Roger Clemens told Yankees teammate Andy Pettitte nearly 10 years ago that he used human growth hormone, Pettitte said in a sworn affidavit to Congress, The Associated Press learned Tuesday.
Pettitte disclosed the conversation to the congressional committee holding Wednesday’s hearing on drug use in baseball, a person familiar with the affidavit said. The person spoke to the AP on condition of anonymity because the document had not been made public.
According to the person familiar with the affidavit, who said it was signed Friday night, Pettitte also said Clemens backtracked when the subject of HGH came up again in conversation in 2005, before the same House committee held the first hearing on steroids in baseball.
Pettitte said in the affidavit that he asked Clemens in 2005 what he would do if asked about performance-enhancing substances, given his admission years earlier. According to the account told to the AP, the affidavit said Clemens responded by saying Pettitte misunderstood the previous exchange in 1999 or 2000 and that, in fact, Clemens had been talking about HGH use by his wife in the original conversation.
“We don’t know what Andy said,” Clemens’ lead lawyer, Rusty Hardin, said in a statement e-mailed to the AP by his spokesman. “We look forward to hearing tomorrow.”
The existence of the affidavit first was reported by The New York Times. The details of its contents were first reported by the AP.
Travel has changed in today’s NBA …
Kareem shows us how to shoot the hook shot …
Remember, the idea behind the skyhook is to always keep your body between the defensive player and the ball.
Step 1: Use both hands to tuck the ball under your chin.
Step 2: Step parallel to the basket with your left foot.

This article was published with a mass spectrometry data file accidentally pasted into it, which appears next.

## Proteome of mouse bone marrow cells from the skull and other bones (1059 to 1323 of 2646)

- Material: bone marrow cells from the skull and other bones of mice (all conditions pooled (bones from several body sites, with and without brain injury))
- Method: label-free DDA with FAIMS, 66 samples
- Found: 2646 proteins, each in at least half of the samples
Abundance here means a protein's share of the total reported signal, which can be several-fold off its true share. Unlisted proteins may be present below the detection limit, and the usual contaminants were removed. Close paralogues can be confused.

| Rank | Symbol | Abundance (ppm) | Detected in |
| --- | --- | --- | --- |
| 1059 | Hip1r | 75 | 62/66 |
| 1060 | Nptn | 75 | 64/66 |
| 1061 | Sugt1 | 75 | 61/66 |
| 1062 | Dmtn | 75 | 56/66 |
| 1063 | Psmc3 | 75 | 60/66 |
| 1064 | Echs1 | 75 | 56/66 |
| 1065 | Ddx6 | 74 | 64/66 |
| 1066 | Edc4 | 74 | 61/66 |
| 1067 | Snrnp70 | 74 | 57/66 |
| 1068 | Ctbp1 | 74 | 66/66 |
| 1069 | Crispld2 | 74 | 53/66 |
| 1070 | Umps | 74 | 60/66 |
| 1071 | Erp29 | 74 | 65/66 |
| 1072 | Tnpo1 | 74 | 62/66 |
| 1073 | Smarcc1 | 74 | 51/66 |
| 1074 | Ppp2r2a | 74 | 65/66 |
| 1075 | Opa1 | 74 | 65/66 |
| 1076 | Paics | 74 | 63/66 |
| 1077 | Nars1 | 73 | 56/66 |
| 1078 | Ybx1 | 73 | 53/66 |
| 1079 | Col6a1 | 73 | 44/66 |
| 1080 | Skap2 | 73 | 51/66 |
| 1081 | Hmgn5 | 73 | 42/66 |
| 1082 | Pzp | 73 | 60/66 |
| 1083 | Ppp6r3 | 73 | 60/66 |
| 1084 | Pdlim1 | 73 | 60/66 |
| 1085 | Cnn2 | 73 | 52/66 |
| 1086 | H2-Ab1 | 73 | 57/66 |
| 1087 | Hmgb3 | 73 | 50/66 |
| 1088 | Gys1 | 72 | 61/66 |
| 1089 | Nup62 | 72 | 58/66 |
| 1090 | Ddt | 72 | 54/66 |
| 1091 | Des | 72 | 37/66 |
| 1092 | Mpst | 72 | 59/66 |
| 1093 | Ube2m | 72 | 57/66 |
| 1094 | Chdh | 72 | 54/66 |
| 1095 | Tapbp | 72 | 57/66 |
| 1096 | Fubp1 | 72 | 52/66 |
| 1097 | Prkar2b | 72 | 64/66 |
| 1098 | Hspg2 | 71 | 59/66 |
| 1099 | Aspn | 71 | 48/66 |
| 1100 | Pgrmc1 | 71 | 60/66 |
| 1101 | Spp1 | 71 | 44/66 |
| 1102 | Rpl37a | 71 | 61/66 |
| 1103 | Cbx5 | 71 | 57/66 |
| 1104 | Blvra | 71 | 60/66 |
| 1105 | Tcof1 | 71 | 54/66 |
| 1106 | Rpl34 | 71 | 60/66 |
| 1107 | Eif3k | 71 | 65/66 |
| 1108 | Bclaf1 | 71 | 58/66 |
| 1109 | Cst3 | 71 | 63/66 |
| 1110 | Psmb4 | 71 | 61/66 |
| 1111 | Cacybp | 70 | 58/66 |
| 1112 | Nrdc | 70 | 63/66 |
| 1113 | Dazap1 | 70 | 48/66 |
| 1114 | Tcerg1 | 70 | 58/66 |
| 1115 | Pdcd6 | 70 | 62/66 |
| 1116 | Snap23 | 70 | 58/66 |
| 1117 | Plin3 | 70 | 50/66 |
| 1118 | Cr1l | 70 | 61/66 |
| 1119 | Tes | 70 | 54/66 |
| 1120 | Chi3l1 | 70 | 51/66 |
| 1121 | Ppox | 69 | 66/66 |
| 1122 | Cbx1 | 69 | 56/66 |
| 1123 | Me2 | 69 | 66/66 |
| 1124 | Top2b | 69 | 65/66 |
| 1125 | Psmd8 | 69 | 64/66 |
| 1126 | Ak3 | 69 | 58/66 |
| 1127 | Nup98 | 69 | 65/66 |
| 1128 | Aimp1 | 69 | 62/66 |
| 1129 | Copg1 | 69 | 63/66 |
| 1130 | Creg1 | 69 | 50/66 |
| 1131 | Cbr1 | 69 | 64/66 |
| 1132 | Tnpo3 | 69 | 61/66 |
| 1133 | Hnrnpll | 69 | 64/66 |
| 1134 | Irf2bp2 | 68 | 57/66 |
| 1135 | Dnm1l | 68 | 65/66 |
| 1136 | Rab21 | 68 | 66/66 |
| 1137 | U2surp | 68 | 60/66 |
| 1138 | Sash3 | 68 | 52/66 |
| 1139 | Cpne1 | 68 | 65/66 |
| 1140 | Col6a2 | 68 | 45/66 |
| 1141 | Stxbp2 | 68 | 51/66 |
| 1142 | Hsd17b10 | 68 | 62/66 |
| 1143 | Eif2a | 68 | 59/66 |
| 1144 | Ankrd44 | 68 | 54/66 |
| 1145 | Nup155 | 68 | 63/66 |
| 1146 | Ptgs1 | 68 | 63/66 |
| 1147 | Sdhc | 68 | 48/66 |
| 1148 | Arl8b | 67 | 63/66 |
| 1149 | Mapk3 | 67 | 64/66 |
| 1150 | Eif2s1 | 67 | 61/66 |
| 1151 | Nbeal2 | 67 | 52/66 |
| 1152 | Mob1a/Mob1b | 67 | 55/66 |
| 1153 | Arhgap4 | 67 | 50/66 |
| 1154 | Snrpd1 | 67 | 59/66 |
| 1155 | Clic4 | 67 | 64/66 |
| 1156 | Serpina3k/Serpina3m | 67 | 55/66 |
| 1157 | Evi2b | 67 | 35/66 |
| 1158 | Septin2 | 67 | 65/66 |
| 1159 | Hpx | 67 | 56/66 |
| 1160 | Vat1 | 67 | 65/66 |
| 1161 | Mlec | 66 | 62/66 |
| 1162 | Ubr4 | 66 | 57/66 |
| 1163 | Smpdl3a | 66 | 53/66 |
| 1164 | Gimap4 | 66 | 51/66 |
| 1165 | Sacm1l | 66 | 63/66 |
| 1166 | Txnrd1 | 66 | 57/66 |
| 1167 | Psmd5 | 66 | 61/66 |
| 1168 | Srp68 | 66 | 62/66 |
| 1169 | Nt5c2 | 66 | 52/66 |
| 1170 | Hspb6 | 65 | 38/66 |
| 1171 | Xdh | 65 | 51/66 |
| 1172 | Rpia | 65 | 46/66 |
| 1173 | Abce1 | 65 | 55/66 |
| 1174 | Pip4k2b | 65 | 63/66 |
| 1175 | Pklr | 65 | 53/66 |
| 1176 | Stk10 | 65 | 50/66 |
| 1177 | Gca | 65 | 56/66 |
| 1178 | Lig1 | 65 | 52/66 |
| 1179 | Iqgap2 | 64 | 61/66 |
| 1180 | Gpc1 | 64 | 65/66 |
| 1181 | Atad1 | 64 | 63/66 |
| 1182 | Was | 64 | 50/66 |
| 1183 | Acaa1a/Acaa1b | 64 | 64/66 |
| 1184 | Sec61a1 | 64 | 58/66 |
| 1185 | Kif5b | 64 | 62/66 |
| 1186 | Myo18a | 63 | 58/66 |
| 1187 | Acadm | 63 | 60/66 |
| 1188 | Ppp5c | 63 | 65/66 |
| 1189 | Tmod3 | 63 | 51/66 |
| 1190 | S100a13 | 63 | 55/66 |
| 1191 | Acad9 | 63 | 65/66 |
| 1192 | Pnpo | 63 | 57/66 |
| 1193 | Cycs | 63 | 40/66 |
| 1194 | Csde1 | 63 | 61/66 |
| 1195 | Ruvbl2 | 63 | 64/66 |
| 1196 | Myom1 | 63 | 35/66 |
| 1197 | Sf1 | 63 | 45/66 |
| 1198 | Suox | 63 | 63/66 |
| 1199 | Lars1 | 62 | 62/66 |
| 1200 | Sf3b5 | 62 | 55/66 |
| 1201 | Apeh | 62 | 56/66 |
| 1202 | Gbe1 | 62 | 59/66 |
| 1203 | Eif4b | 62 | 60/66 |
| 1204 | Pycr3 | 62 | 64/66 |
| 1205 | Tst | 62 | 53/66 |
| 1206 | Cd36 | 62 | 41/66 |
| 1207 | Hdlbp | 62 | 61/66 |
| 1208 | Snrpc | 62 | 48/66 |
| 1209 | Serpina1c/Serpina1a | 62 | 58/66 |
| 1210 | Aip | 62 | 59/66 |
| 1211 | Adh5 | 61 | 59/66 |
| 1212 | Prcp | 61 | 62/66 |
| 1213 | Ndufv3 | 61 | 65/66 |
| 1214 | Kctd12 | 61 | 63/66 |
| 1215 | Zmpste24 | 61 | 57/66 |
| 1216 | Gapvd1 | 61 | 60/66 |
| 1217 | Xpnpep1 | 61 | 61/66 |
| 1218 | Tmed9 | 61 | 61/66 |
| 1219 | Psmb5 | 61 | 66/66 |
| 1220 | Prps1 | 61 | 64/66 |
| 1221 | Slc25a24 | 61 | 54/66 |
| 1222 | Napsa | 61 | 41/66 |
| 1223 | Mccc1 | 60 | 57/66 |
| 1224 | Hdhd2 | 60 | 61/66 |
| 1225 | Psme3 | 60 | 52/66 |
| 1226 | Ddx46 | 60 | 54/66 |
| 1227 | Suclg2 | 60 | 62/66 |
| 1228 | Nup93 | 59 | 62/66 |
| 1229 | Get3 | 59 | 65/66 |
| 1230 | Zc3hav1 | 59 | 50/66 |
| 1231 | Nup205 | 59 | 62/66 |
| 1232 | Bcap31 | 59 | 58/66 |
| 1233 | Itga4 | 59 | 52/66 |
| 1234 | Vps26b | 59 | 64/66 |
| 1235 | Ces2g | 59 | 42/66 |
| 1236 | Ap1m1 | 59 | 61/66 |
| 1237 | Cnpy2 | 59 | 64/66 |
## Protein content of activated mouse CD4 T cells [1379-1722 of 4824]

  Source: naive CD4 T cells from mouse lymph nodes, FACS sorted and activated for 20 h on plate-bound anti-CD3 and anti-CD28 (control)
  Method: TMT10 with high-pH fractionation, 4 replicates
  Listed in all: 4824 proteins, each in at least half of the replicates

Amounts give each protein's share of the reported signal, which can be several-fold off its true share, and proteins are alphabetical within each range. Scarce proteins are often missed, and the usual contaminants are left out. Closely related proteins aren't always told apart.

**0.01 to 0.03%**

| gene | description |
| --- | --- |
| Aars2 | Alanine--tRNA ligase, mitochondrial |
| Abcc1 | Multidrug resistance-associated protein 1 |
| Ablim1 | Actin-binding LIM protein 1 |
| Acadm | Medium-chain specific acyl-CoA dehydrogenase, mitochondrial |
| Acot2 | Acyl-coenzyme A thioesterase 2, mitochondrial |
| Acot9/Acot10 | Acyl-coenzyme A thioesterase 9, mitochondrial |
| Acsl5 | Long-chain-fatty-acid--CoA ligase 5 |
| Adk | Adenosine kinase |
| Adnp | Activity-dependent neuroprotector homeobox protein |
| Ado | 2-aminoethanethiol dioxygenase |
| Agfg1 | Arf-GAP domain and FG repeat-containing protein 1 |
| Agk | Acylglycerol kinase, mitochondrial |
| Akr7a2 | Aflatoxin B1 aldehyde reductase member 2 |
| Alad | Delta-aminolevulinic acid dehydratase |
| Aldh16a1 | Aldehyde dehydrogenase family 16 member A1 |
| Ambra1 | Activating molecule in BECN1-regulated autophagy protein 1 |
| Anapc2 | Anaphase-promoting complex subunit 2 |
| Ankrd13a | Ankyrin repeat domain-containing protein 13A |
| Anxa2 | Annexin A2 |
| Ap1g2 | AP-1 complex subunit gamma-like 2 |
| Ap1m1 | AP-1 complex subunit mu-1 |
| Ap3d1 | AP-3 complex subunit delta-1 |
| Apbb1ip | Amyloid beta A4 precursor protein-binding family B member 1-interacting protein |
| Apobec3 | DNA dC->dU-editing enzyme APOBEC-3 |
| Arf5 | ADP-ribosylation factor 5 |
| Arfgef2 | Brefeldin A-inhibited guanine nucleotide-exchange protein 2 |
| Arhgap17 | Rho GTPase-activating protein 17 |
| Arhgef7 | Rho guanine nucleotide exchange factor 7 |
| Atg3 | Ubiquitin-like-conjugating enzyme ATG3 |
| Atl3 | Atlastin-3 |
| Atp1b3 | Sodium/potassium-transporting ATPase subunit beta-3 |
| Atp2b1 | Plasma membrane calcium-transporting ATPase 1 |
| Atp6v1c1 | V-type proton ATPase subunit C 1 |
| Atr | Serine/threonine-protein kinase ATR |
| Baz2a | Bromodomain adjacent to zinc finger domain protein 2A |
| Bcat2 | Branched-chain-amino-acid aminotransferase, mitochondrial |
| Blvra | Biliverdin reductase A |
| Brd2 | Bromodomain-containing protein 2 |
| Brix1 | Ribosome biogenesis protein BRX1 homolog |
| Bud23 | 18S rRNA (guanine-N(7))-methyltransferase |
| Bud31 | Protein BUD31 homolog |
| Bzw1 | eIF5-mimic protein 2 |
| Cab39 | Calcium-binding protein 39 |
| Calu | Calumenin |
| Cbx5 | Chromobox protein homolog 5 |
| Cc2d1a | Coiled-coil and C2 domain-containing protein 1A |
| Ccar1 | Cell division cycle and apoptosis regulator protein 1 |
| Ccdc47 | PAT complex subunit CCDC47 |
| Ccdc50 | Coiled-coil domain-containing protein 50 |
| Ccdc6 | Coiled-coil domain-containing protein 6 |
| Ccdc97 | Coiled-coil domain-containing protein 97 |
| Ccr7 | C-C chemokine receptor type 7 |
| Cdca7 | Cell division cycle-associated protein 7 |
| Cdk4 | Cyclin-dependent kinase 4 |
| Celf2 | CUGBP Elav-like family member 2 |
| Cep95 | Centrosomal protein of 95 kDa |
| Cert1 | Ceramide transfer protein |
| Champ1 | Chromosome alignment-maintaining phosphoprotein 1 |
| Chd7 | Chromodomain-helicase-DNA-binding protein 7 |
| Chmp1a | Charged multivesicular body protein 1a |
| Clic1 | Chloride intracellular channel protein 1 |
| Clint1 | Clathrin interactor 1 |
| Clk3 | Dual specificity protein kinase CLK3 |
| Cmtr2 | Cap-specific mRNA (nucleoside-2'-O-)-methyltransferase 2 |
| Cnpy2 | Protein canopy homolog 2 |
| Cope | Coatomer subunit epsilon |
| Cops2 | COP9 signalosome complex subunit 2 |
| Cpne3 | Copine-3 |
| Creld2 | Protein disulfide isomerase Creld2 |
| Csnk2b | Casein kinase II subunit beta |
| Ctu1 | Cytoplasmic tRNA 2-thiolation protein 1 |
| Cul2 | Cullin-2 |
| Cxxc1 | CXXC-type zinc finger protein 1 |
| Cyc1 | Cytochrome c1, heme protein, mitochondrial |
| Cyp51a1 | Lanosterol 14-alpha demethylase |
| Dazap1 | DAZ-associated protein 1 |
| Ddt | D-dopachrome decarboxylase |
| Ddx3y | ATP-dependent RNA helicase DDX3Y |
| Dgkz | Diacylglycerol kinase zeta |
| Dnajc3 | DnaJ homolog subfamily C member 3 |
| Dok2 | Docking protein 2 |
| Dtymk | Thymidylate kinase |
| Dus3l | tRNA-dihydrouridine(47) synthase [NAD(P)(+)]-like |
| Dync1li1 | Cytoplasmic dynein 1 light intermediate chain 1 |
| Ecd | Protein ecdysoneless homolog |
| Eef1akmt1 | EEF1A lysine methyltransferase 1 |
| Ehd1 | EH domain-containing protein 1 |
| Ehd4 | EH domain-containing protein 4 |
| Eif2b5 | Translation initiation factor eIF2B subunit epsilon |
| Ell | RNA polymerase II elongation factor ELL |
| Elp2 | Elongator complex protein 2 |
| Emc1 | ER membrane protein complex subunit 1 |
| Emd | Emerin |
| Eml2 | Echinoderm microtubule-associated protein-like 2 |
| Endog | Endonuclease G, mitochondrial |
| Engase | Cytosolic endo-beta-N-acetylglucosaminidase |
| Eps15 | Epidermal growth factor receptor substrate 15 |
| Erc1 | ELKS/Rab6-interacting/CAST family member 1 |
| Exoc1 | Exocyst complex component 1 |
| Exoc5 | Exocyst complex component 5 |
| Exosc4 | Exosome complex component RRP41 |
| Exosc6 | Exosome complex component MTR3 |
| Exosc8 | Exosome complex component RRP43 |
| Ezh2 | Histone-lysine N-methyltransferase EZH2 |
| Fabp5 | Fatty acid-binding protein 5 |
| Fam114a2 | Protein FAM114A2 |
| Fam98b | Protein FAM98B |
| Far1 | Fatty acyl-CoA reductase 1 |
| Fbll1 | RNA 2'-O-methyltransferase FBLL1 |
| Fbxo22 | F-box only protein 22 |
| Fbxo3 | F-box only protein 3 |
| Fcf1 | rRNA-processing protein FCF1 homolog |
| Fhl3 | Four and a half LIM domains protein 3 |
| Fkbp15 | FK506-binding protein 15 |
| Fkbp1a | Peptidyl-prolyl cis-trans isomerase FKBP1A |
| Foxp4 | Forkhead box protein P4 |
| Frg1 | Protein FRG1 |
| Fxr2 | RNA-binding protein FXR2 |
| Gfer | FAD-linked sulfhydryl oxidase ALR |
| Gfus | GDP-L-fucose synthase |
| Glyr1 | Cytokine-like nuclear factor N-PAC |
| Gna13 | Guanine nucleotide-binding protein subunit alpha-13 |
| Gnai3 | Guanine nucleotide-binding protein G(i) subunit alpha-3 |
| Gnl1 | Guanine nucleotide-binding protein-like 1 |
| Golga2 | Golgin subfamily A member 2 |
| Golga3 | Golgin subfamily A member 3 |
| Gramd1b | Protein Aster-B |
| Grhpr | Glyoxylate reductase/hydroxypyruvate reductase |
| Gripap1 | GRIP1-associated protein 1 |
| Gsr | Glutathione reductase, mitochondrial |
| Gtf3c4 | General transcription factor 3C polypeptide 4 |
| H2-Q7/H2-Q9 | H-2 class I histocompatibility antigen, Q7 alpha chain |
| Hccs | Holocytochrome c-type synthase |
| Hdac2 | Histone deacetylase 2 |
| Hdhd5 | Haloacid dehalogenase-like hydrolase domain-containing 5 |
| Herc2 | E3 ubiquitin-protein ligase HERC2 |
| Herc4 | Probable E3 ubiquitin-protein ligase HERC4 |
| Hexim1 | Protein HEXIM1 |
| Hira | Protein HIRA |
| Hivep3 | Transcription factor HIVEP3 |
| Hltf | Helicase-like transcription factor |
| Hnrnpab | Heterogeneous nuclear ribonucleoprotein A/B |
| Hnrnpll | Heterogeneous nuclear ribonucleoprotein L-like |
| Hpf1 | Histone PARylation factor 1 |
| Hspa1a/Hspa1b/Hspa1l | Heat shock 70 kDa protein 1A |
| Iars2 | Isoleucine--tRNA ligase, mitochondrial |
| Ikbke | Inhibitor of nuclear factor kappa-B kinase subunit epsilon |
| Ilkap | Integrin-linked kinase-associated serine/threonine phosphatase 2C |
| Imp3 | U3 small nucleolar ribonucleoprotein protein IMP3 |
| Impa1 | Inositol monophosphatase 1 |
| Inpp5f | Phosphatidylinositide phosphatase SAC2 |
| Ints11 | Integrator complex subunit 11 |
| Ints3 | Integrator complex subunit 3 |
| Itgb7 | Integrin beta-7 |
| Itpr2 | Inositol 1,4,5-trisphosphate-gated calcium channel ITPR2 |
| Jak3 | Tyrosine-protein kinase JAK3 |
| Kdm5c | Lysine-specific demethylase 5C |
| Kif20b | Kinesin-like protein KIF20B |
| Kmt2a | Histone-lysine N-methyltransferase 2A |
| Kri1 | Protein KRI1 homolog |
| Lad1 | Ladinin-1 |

Step 3: Use your momentum from that step to launch yourself up into the air.
Step 4: As you rise into the air, turn to your left shoulder and extend the ball
over your head with your right hand.
Step 5: As you release the ball, aim for the center of the closest part of the rim, arching your shot so it will drop behind the rim.
The writers are back! When will our shows follow? …
No new episodes expected until fall.
Six pre-strike episodes remain. Five additional episodes could air this season.
Expected to shoot 6 new episodes to air in April/May.
Final season already shot. Airdate TBD.
The Story you really are following …
A tiny Indian bodybuilder who is less than 3 feet tall and deemed the world's smallest is causing a huge stir in his hometown and gaining international recognition, according to the British press.
Aditya "Romeo" Dev of Phagwara, India, is a little person who is only 2 feet, 9 inches tall and weighs not even 20 pounds, the Daily Mail reported.
Here is an interesting email to get you thinking:
I am in complete agreement with you about Josh Howard not being untouchable. I've been having this argument for weeks now with friends and coworkers, so to shut them up I had to compile a list of all the starting 3's in the league:
Out of that entire list, how many are untouchable? 3: LeBron, Carmelo, and Durant. And of those three, only Melo's a pure 3. Bron's a 2 guard playing 3, and Durant's a 4 playing 3. See, I've tried to explain to people that small forward is the most superfluous position on the team.
Everyone needs a point guard. You need a big man in the middle, and you need a 4 to play on the blocks. That leaves you with the 2 guard and 3's. And the thing is, 95% of 2's can play the 3, while maybe 5-10% of 3's can step back and play at the 2. Long story short, if the best player on your team is your 3 you've got major problems. You'd better have a second guy out there who's almost as good as your 3.
Look at Denver, for instance. When they had just Melo, they were a 7th seed at best. So they go out and get AI, and while they still need another piece to be really lethal, they are a much more credible team now. I think Josh is a helluva player but if he has to go to make our team better, then he has to go.
High School Girl with Hops
Perfectville….if it happened.